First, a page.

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Adenosine uptake is the major effector of extracellular ATP toxicity in human cervical cancer cells.

Mello Pde A, Filippi-Chiela EC, Nascimento J, Beckenkamp A, Santana DB, Kipper F, Casali EA, Nejar Bruno A, Paccez JD, Zerbini LF, Wink MR, Lenz G, Buffon A - Mol. Biol. Cell (2014)

Bottom Line: Corroborating these data, blockage or knockdown of P2 × 7 only slightly reduced ATP cytotoxicity.Moreover, ATP-induced apoptosis and signaling-p53 increase, AMPK activation, and PARP cleavage-as well as autophagy induction were also inhibited by dipyridamole.In addition, inhibition of adenosine conversion into AMP also blocked cell death, indicating that metabolization of intracellular adenosine originating from extracellular ATP is responsible for the main effects of the latter in human cervical cancer cells.

View Article: PubMed Central - PubMed

Affiliation: Laboratory of Biochemical and Cytological Analysis, Faculty of Pharmacy, Federal University of Rio Grande do Sul, Porto Alegre, RS 90610-000, Brazil.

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Schematic illustration of how adenosine uptake induces SiHa cervical tumor cell death in response to high levels of extracellular ATP. (A) A small subpopulation that expresses high levels of P2×7 died after being exposed to high levels of extracellular ATP via P2×7 activation by an unknown intracellular mechanism. The P2×7 antagonist oATP and receptor knockdown partially blocked ATP-induced cell death. (B) A major subpopulation of cells that express low levels of P2×7 died after being exposed to ATP metabolites such as ADP, AMP, adenosine, inosine, and hypoxanthine. In these cells, adenosine is taken up and partially converted to inosine through adenosine deaminase (ADA) activity. Concomitantly, adenosine is also phosphorylated to AMP by adenosine kinase (ADK), which leads to dATP accumulation, AMPK phosphorylation, p53 activation, autophagy induction, and finally cell death through apoptosis. Dipyridamole (DIP), an adenosine transporter inhibitor, and ABT-702, an adenosine kinase inhibitor, completely blocked cell death induction by these pathways. →, stimulation; –/, inhibition. ADO, adenosine; ADP, adenosine 5´-diphosphate; AMP, adenosine 5´-monophosphate; ATP, adenosine 5´-triphosphate; dADP, deoxyadenosine 5´-diphosphate; dATP, deoxyadenosine 5´-triphospate; HYPO, hypoxanthine; INO, inosine.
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Figure 8: Schematic illustration of how adenosine uptake induces SiHa cervical tumor cell death in response to high levels of extracellular ATP. (A) A small subpopulation that expresses high levels of P2×7 died after being exposed to high levels of extracellular ATP via P2×7 activation by an unknown intracellular mechanism. The P2×7 antagonist oATP and receptor knockdown partially blocked ATP-induced cell death. (B) A major subpopulation of cells that express low levels of P2×7 died after being exposed to ATP metabolites such as ADP, AMP, adenosine, inosine, and hypoxanthine. In these cells, adenosine is taken up and partially converted to inosine through adenosine deaminase (ADA) activity. Concomitantly, adenosine is also phosphorylated to AMP by adenosine kinase (ADK), which leads to dATP accumulation, AMPK phosphorylation, p53 activation, autophagy induction, and finally cell death through apoptosis. Dipyridamole (DIP), an adenosine transporter inhibitor, and ABT-702, an adenosine kinase inhibitor, completely blocked cell death induction by these pathways. →, stimulation; –/, inhibition. ADO, adenosine; ADP, adenosine 5´-diphosphate; AMP, adenosine 5´-monophosphate; ATP, adenosine 5´-triphosphate; dADP, deoxyadenosine 5´-diphosphate; dATP, deoxyadenosine 5´-triphospate; HYPO, hypoxanthine; INO, inosine.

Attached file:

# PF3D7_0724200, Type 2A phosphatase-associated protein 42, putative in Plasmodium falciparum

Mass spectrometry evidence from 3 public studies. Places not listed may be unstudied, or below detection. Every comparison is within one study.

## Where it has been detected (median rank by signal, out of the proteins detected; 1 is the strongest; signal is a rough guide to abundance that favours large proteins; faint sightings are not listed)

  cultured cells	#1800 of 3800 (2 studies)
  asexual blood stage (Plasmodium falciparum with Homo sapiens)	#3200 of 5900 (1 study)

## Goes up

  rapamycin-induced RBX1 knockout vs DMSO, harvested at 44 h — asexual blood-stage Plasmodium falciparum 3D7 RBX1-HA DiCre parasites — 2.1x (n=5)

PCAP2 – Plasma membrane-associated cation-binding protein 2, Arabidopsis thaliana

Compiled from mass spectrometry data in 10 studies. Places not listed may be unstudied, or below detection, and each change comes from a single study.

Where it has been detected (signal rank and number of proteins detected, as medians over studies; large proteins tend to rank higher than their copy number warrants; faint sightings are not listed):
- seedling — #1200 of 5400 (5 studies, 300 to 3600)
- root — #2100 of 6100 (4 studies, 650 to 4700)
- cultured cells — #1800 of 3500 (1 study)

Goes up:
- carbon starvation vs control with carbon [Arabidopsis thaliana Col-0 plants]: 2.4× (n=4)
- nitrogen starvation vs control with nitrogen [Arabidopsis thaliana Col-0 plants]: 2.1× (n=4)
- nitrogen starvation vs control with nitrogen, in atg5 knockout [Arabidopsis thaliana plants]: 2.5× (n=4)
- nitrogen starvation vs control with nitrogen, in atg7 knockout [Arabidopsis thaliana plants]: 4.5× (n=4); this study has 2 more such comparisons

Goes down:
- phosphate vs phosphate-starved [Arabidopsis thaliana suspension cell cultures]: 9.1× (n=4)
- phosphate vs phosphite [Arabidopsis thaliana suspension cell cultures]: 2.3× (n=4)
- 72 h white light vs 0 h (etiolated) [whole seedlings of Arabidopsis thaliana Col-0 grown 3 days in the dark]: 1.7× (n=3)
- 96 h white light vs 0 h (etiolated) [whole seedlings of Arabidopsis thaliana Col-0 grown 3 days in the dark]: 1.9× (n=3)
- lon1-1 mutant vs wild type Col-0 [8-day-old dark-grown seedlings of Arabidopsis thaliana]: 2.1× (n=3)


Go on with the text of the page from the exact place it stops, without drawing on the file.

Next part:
Mentions: We propose that human cervical cancer cells comprise a heterogeneous population that responds differently to extracellular ATP toxicity according to the level of P2×7 receptor present in the cell membrane. Our hypothesis is that ATP per se is responsible for the elimination of a small subpopulation of cells (∼20%) that express a high level of P2×7 and are killed through P2×7 activation, whereas adenosine acts in the remaining subpopulation, which is ATP resistant, expresses low levels of P2×7, and dies through adenosine uptake, AMPK phosphorylation, dATP accumulation, p53 activation, and autophagy induction (Figure 8). Thus cooperation among ATP and its metabolites seems to be important for cytotoxicity, with adenosine being necessary, but not sufficient, to induce cell death in the whole population of cells, which is of fundamental importance in cancer therapeutics. In conclusion, here we shed light on how cervical cancer cells respond to high extracellular ATP, which is a context commonly present in solid tumors and can be exploited to improve our understanding of tumor biology, as well as to increase therapy efficiency and overcome cell resistance.